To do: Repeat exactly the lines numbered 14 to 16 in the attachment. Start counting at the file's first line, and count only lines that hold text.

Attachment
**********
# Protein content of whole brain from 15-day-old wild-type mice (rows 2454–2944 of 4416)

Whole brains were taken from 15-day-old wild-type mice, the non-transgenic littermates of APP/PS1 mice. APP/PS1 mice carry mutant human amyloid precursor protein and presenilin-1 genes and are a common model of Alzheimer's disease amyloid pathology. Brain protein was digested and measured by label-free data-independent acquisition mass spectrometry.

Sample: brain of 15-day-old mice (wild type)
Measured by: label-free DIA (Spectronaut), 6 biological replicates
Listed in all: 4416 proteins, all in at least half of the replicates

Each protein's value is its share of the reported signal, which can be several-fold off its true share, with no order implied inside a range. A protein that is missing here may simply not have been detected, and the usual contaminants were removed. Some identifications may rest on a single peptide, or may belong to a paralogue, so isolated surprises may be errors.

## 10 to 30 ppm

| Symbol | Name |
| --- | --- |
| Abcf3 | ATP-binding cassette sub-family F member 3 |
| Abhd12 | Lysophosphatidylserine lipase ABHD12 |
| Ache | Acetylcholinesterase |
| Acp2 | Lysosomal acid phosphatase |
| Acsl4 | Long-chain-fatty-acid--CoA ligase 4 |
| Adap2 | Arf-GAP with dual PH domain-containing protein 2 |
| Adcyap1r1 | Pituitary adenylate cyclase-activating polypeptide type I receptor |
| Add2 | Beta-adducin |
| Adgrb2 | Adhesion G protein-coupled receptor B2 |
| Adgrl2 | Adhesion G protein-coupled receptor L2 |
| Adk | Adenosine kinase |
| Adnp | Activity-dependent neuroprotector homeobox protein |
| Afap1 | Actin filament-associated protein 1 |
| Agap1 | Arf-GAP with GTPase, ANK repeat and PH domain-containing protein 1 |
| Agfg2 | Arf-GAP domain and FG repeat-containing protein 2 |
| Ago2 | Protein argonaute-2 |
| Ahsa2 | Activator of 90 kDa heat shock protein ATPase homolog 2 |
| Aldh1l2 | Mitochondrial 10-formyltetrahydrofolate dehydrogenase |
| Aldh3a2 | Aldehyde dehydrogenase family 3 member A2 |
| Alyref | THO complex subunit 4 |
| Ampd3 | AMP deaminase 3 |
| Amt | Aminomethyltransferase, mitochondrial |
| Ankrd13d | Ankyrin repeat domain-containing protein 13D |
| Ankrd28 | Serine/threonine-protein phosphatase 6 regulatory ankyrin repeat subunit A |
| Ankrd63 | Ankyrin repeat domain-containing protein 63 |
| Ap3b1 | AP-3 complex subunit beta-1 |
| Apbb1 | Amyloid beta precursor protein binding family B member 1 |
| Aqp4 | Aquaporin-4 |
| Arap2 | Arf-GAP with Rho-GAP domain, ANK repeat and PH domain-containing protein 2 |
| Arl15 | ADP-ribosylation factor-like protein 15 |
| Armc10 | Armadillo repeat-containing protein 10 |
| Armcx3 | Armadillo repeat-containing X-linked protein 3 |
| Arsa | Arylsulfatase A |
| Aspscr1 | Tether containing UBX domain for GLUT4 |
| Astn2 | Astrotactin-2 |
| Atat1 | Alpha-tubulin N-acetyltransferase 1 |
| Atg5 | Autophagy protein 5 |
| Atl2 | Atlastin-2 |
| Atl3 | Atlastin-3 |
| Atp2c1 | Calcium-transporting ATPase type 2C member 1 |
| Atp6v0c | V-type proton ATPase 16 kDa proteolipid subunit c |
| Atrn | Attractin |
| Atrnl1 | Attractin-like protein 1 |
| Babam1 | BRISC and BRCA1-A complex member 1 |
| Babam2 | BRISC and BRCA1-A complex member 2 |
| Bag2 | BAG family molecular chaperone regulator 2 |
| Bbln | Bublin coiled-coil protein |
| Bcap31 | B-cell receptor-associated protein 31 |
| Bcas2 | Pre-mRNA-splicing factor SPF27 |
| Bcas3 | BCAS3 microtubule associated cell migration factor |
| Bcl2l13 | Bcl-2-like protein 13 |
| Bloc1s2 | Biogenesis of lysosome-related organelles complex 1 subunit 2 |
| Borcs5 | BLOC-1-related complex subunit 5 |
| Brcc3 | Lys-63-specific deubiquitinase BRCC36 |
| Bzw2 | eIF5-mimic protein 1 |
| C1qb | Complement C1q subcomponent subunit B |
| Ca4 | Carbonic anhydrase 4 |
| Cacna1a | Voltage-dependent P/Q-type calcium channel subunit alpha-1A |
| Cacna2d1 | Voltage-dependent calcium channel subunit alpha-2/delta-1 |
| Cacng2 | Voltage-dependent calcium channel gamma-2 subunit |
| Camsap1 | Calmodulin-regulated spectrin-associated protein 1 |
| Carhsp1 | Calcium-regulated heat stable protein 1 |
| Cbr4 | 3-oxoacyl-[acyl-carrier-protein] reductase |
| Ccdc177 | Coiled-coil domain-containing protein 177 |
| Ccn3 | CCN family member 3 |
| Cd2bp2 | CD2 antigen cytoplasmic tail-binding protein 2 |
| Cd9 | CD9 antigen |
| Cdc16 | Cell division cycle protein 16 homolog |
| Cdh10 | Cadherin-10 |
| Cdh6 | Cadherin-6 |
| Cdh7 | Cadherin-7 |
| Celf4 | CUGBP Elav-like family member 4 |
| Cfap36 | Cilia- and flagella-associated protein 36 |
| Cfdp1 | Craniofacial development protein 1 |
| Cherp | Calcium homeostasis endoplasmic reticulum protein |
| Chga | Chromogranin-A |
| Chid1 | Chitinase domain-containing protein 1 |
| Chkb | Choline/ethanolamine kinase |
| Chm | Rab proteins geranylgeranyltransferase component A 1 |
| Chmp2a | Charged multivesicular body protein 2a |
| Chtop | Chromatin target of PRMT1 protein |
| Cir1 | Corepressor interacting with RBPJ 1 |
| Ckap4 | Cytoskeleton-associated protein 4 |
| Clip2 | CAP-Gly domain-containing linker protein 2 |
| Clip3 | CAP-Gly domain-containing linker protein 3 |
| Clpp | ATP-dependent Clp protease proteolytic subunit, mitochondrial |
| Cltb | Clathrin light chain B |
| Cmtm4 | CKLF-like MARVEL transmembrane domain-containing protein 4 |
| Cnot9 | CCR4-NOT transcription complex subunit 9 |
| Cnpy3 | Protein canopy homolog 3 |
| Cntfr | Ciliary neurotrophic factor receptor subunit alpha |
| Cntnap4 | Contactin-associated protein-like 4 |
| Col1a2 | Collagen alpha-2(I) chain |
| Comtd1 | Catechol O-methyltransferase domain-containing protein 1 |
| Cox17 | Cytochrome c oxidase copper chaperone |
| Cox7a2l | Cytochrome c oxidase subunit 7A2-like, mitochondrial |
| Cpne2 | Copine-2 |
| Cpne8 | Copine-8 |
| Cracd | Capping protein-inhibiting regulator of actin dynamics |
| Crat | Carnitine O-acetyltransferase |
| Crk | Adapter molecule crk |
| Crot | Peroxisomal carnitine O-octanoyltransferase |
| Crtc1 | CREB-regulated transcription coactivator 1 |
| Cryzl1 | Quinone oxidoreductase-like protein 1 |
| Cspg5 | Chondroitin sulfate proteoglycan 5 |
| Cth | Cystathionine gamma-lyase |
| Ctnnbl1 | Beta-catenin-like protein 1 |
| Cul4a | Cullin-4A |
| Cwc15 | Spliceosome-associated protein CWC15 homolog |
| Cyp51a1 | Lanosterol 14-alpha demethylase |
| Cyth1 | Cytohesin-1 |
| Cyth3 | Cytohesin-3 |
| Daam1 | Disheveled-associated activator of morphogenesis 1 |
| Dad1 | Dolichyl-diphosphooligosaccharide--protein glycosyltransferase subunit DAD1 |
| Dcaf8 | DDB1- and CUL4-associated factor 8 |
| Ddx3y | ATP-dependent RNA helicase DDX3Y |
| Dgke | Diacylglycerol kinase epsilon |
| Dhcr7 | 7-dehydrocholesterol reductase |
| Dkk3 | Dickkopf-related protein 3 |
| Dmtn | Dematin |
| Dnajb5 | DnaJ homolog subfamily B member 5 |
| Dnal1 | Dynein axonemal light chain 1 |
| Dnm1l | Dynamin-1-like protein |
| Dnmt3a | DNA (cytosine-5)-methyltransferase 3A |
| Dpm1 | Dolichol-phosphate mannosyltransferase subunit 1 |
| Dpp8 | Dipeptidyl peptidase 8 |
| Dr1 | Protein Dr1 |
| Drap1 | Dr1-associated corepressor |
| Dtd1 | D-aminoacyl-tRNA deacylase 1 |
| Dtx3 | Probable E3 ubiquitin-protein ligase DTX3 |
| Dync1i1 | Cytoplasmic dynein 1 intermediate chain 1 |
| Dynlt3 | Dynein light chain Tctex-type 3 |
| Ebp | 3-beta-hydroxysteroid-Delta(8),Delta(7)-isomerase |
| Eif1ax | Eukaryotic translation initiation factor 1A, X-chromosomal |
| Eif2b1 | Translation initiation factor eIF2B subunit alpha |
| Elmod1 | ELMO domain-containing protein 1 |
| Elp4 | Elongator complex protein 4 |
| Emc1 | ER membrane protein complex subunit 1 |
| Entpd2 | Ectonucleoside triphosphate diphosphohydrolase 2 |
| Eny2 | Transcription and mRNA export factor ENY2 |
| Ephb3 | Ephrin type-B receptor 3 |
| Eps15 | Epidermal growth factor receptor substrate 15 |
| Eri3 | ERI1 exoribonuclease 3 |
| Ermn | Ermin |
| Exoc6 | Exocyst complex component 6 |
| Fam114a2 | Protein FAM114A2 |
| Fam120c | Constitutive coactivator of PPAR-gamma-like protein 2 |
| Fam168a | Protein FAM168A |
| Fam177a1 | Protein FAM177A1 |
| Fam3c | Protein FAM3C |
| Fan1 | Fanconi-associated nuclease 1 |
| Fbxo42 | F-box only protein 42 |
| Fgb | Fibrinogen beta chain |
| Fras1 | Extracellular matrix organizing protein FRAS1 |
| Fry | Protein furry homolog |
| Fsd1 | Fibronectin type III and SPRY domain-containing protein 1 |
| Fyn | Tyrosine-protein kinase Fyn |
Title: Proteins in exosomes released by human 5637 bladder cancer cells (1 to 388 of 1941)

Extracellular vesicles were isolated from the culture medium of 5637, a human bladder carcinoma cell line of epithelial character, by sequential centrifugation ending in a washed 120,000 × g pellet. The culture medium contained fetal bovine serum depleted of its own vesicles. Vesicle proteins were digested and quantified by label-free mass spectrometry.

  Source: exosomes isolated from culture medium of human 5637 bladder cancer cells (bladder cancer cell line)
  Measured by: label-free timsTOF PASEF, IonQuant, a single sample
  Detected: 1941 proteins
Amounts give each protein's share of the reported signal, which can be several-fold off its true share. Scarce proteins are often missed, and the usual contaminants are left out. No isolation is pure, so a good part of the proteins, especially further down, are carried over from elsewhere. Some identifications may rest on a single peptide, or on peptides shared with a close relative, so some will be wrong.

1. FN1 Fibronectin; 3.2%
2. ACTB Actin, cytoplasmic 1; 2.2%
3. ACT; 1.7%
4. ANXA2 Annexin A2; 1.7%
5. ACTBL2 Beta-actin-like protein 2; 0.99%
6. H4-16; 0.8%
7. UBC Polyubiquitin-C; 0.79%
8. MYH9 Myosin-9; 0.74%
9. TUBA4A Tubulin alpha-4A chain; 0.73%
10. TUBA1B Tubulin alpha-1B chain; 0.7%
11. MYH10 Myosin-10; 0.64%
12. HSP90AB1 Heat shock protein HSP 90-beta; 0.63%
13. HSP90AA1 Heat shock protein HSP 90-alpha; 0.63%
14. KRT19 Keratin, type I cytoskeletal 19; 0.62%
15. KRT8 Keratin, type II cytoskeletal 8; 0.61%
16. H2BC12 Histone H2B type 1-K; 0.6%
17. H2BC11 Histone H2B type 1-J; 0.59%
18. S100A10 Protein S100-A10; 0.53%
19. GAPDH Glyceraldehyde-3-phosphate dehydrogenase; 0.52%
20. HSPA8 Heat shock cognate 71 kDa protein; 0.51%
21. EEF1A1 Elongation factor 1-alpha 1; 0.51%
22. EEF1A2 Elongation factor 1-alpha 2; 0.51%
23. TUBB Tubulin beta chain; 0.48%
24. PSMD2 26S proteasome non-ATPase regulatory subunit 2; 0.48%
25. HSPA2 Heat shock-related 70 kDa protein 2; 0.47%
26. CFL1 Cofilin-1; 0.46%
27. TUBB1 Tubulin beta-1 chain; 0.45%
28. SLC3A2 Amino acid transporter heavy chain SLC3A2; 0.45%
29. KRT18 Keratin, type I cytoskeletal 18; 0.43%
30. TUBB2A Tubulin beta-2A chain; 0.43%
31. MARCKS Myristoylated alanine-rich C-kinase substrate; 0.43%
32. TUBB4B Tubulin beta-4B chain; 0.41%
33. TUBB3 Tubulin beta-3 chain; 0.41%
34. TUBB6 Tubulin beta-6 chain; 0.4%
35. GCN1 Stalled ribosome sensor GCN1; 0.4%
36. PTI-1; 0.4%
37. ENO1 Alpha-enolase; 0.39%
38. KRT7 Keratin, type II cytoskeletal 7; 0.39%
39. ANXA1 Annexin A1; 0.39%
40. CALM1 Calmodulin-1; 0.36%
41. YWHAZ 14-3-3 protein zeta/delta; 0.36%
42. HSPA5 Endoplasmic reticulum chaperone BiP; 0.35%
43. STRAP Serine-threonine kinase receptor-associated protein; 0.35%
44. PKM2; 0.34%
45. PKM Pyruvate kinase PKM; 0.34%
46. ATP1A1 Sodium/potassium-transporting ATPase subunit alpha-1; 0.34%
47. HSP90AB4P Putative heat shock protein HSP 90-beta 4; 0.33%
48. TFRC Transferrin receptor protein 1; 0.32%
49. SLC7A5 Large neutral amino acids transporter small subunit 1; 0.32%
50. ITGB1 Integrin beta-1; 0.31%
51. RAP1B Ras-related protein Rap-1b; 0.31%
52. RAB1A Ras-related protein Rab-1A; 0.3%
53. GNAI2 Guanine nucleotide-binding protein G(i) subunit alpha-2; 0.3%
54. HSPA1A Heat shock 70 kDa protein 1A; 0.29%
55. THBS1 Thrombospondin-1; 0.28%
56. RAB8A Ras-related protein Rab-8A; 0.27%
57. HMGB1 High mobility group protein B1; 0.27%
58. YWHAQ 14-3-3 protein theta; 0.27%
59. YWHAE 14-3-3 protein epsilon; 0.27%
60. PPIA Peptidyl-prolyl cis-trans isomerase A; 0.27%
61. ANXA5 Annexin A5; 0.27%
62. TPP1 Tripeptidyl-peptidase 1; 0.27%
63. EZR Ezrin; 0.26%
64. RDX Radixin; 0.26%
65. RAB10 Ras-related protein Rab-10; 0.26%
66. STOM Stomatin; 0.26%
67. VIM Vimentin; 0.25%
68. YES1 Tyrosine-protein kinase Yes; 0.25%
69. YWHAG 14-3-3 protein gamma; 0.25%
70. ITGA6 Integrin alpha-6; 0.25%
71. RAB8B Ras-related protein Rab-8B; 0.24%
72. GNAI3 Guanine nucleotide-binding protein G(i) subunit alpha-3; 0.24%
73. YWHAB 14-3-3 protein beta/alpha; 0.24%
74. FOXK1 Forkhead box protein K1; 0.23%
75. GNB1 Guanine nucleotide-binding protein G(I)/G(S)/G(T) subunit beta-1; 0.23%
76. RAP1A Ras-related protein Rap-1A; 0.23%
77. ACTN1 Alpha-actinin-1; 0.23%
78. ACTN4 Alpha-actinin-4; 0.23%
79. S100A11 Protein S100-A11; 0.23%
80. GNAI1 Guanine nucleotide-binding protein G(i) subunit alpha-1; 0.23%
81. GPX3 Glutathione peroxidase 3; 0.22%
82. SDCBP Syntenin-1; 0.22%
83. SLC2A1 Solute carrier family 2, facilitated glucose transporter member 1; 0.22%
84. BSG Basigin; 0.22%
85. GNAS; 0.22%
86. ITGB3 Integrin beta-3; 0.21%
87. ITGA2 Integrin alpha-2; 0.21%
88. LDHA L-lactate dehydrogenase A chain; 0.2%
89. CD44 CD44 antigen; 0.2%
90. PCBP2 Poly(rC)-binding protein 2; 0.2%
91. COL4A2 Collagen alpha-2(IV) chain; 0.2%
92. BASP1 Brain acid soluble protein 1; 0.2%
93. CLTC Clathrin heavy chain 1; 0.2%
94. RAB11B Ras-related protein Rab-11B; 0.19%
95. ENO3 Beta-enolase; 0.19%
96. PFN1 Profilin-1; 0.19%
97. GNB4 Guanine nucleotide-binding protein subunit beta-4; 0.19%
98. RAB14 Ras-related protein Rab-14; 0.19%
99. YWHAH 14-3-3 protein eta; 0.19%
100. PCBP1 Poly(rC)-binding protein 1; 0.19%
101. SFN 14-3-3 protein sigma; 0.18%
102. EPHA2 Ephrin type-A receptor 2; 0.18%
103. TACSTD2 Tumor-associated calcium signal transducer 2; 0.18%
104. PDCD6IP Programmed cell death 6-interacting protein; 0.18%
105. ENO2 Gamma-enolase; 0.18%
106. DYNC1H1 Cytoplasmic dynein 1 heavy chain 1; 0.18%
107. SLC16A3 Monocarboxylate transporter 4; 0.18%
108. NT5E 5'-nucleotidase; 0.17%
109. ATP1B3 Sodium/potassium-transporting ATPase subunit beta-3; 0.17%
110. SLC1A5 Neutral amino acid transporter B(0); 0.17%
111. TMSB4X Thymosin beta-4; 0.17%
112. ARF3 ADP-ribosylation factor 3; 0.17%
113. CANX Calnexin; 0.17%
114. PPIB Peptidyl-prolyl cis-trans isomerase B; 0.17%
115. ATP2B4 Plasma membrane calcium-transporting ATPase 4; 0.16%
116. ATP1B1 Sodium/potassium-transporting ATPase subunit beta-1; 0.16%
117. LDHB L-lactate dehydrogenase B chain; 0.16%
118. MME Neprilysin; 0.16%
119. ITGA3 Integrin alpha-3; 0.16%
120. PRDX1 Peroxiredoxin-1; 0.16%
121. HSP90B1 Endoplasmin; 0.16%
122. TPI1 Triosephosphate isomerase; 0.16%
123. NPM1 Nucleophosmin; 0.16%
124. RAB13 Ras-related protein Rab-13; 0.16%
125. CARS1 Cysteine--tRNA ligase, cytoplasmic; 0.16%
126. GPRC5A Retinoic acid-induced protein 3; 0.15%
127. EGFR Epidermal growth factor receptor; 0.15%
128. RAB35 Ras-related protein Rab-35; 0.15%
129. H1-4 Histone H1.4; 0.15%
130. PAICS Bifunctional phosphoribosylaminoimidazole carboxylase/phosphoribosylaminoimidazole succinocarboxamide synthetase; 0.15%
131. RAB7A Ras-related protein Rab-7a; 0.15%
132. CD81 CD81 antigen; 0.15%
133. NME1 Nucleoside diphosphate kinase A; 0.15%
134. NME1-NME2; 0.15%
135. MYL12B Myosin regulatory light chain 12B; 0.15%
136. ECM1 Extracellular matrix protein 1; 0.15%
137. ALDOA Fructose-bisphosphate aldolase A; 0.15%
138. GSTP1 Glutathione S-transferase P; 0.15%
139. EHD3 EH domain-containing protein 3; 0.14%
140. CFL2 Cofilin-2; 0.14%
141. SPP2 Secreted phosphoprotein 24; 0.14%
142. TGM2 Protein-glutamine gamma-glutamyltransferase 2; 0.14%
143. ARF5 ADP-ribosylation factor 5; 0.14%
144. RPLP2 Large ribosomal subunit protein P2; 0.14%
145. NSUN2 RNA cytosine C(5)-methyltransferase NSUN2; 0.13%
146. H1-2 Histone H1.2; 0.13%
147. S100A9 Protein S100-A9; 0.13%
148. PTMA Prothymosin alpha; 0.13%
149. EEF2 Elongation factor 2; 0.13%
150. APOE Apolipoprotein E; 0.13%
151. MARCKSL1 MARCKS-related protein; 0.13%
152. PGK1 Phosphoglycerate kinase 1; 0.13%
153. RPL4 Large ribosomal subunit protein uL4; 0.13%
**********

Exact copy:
| Acsl4 | Long-chain-fatty-acid--CoA ligase 4 |
| Adap2 | Arf-GAP with dual PH domain-containing protein 2 |
| Adcyap1r1 | Pituitary adenylate cyclase-activating polypeptide type I receptor |